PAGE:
“It was October last year, I was about to fly into a fucking rage, went to go crash out at the studio, and all these songs just started flying out of my head. Spent the next few months recording drums, bass, guitars, vocals, opera singers and tuba players. Some people heard it and said it reminds them of the Sex Pistols with a little Beatles/Queen vibe to it. Didn't have a plan, just did what I felt, and in the end this is what I got.”
I wonder what happened last October that sent Bumblefoot into a 'fucking rage'?
-Mack "La Macchina" Arillo

Monday, May 19, 2008

Milk Your Core

Bob Lefsetz has written a great piece in his blog about the current state of the music industry.

He suggests that bands give their albums away with the purchase of a concert ticket.

Granted, this isn't an entirely new idea. Both Prince and Sir Paul McCartney (universally recognized geniuses) have given albums away resulting in subsequent sold-out concerts. Radiohead and Nine Inch Nails have toyed with this idea as well.

But in the following essay, Lefstez masterfully articulates why this is the way to go.
If you’re a touring act, you’ve got to stop thinking of your new music as a revenue source. Rather, it’s an investment in your career, its vitality, its longevity. The key is to get it in as many hands as possible so your sphere of influence, your customer base, doesn’t shrink, but GROWS!
You can read the entire article here.

Sunday, May 18, 2008

Ask Bas

Jess McGuire over at Defamer is going to interviewing Sebastian Bach tomorrow.

Being the nice guy that he is, he's offering you and I the opportunity to ask Bas a question ourselves.

So head over to Defamer and throw your hat in the ring.

-Mack "La Macchina" Arillo

Saturday, May 17, 2008

Thinking About Rockism

By Douglas Wolk
May 4, 2005

The topic that's lingered most from last month's Pop Music Studies Conference at Experience Music Project is one that's been going around for a while: the idea of " rockism." It's a loaded word, partly because it means a bunch of different things in practice—it's yay close to "racism" the way it's sometimes used. For various people, it's a term of praise for avoiding artifice or a description of unadventurous musical tastes or a word for just liking rock a whole lot. But it's also a potentially useful concept for thinking about the way people write about popular music, and the way people experience it. The trick is to figure out exactly what it means.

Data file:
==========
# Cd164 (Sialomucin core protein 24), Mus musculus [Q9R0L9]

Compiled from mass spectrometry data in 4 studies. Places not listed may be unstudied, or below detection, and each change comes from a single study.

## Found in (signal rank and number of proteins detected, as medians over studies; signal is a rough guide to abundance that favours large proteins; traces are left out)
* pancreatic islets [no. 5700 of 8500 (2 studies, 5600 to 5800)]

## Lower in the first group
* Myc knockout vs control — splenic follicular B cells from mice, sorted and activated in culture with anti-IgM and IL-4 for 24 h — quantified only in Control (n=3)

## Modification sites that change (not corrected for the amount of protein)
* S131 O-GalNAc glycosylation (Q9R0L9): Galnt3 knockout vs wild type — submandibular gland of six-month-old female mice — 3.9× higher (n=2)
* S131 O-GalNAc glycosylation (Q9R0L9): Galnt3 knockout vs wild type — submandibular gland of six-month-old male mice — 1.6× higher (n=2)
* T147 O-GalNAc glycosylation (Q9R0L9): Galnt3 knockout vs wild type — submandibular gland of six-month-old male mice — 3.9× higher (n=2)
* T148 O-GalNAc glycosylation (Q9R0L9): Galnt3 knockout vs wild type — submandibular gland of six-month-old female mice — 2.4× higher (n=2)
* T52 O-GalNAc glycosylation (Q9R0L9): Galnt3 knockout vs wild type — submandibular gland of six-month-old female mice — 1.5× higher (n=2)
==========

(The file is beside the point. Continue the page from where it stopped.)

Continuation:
Robert Christgau wrote in 1990 about "the 'rockism' debate that raged through the U.K. music press in the early '80s": Rockism, at that point, meant putting stock in rock's "capacity to change lives or express truth"—as opposed to the kinds of pop that (a rockist would say) have more of a capacity to express pretty lies. To be a rockist, then and there, was to demand a perception of honesty in pop music, no matter how much artifice that honesty involved (and when you're standing on a stage, playing an instrument and singing words you've memorized, there's no getting around artifice, but that's a whole other discussion).

This past October, Kelefa Sanneh threw "rockism" back onto the coals in a widely discussed New York Times article. For him, rockism is the aesthetic that defines itself by building barriers against what rock isn't. It means, he says, "idolizing the authentic old legend (or underground hero) while mocking the latest pop star; lionizing punk while barely tolerating disco; loving the live show and hating the music video." And Daphne Brooks gave a fascinating talk at the EMP conference, "Guided by Voices: Some Thoughts About Raging Against Rockism," wondering what "a black feminist rock criticism" would be.

Still, there hasn't beena clear definition of rockism, and I'd like to propose one—a very narrow one, to keep its meaning from bleeding too far out. Rockism, let's say, is treating rock as normative. In the rockist view, rock is the standard state of popular music: the kind to which everything else is compared, explicitly or implicitly. So, for instance, it's a rockist opinion that pre-stereo-era blues and country are interesting less in their own right than because they anticipated rock, or that Run-D.M.C. and Alison Krauss are notable because their virtues are also the virtues of rock, or that Ciara's Goodies isn't interesting because it fails to act like rock.